ESPN.com’s Tim Graham put together a good piece looking at the Buffalo Bills offense, which is primarily fueled by players who were overlooked coming into the league.
“This is testament of who we are as a group,” wide receiver David Nelson told Graham. “We all believe in each other. We all push each other. We all compete with each other. We know we’re against the odds. We’re a bunch of guys nobody gave a chance to.”
The unit isn’t good on paper — only four teams scored fewer points than the Bills in 2010 — but the front office seems to think there’s something there. The team used its first four draft picks on defensive players and didn’t draft a quarterback to challenge Ryan Fitzpatrick in training camp.
Nelson wasn’t drafted, nor were fellow receivers Donald Jones and Naaman Roosevelt. Top wideout Stevie Johnson was passed on 223 times in the 2008 draft. Harvard grad Fitzpatrick was a seventh-round selection back in 2005.
As Graham points out, C.J. Spiller and Lee Evans are the only first-round picks who play significant roles in Buffalo’s offense. But Spiller has been a disappointment since being drafted ninth overall last year, and will likely start 2011 as Fred Jackson’s backup.
Jackson went undrafted in 2003.
The running game wasn’t really the problem last year; the passing game was what dragged the offense down. The Bills ranked 24th through the air, finishing with the fourth-most interceptions in the league. They were rated in the bottom 10 in pretty much every passing category.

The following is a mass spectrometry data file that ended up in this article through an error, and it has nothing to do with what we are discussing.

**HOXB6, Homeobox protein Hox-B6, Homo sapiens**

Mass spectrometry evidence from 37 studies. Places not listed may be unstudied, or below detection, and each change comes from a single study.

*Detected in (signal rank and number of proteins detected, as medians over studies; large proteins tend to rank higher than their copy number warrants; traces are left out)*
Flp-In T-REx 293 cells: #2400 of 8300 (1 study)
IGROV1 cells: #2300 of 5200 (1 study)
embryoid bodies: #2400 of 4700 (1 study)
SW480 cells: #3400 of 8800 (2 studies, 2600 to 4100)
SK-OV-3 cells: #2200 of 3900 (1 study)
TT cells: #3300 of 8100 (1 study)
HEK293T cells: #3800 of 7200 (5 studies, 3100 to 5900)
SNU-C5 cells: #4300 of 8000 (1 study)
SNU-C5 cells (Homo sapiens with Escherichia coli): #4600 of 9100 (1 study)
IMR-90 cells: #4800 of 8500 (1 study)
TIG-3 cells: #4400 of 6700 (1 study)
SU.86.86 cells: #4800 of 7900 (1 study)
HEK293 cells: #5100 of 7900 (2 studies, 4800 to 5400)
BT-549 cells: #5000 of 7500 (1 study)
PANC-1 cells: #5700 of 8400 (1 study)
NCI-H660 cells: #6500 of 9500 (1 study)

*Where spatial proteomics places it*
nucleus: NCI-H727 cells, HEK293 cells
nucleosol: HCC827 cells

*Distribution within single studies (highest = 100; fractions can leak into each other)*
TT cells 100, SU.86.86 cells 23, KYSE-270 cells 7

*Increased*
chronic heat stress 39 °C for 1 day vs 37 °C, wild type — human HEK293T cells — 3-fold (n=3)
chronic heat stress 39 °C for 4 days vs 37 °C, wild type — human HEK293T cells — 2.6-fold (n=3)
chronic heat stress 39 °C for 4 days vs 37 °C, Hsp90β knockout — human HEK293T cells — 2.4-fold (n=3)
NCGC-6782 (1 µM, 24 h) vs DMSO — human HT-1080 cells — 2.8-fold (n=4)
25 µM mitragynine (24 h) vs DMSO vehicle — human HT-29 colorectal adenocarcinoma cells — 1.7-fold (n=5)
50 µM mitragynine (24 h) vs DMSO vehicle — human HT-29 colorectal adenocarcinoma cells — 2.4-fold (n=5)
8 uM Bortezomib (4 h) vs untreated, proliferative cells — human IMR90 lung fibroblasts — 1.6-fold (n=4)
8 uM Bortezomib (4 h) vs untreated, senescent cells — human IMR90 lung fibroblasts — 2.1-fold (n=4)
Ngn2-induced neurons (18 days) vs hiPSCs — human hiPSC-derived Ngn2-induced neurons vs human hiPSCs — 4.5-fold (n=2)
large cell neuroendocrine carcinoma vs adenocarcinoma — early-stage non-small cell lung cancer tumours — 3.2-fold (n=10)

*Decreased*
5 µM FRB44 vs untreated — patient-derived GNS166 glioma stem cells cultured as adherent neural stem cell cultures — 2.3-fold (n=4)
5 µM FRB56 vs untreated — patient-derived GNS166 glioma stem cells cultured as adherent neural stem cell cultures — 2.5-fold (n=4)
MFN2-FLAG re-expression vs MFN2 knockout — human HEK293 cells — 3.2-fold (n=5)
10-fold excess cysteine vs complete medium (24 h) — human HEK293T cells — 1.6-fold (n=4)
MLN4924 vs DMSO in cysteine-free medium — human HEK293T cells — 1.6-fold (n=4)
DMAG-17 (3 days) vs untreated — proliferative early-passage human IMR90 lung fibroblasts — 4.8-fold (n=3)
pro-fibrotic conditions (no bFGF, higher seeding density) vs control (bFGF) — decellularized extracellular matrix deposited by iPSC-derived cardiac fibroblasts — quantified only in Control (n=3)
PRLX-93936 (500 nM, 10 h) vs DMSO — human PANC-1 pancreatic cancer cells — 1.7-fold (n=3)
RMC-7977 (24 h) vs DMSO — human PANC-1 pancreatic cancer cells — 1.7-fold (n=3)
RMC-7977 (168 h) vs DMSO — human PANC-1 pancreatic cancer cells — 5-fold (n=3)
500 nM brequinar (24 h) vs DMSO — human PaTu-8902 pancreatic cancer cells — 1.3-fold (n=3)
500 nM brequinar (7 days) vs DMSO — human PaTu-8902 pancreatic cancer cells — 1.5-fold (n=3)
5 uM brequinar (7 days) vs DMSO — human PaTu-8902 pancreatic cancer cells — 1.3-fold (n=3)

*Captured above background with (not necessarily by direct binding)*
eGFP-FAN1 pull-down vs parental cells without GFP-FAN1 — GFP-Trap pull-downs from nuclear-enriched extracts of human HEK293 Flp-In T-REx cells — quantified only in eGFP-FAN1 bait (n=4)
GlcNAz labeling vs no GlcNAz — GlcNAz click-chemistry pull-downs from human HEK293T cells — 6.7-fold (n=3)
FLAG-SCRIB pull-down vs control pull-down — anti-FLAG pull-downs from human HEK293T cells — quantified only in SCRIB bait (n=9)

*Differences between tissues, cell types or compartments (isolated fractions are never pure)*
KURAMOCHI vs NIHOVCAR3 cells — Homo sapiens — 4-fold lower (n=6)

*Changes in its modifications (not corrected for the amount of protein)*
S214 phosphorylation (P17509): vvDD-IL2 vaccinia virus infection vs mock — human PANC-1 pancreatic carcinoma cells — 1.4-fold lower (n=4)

But for whatever reason — maybe because a group of former nobodies has come to embrace that shared image — the guys didn’t want to see the Bills draft a pivot to challenge Fitzpatrick.
“We’ve been talking about it as a receiver group for a while,” Nelson told Graham. “We were hoping that they would stay away from quarterbacks in the draft because we have all the confidence in the world in Fitz and what he can do. We like the direction we’re headed in with him.”
For the first time, Fitzpatrick and Jackson will enter a season as starters. And Nelson and Co. will likely have a stronger sense of confidence, regardless of what happens if/when the Bills have a chance to add veteran contributors via free agency.
“We did some good things on offense last year,” Jackson said. “We feel like if we could get back on the field healthy and get another crack at this thing, we’ll continue to have some success.”
“Continue” to have some success, or “begin” to have some success? Either way, I wouldn’t be completely shocked. Maybe it’s a symptom of the Lockout Fever I’ve been suffering from for 10 weeks, but I seemed to have lost my penchant for constant criticism of the Buffalo Bills.
For the time being.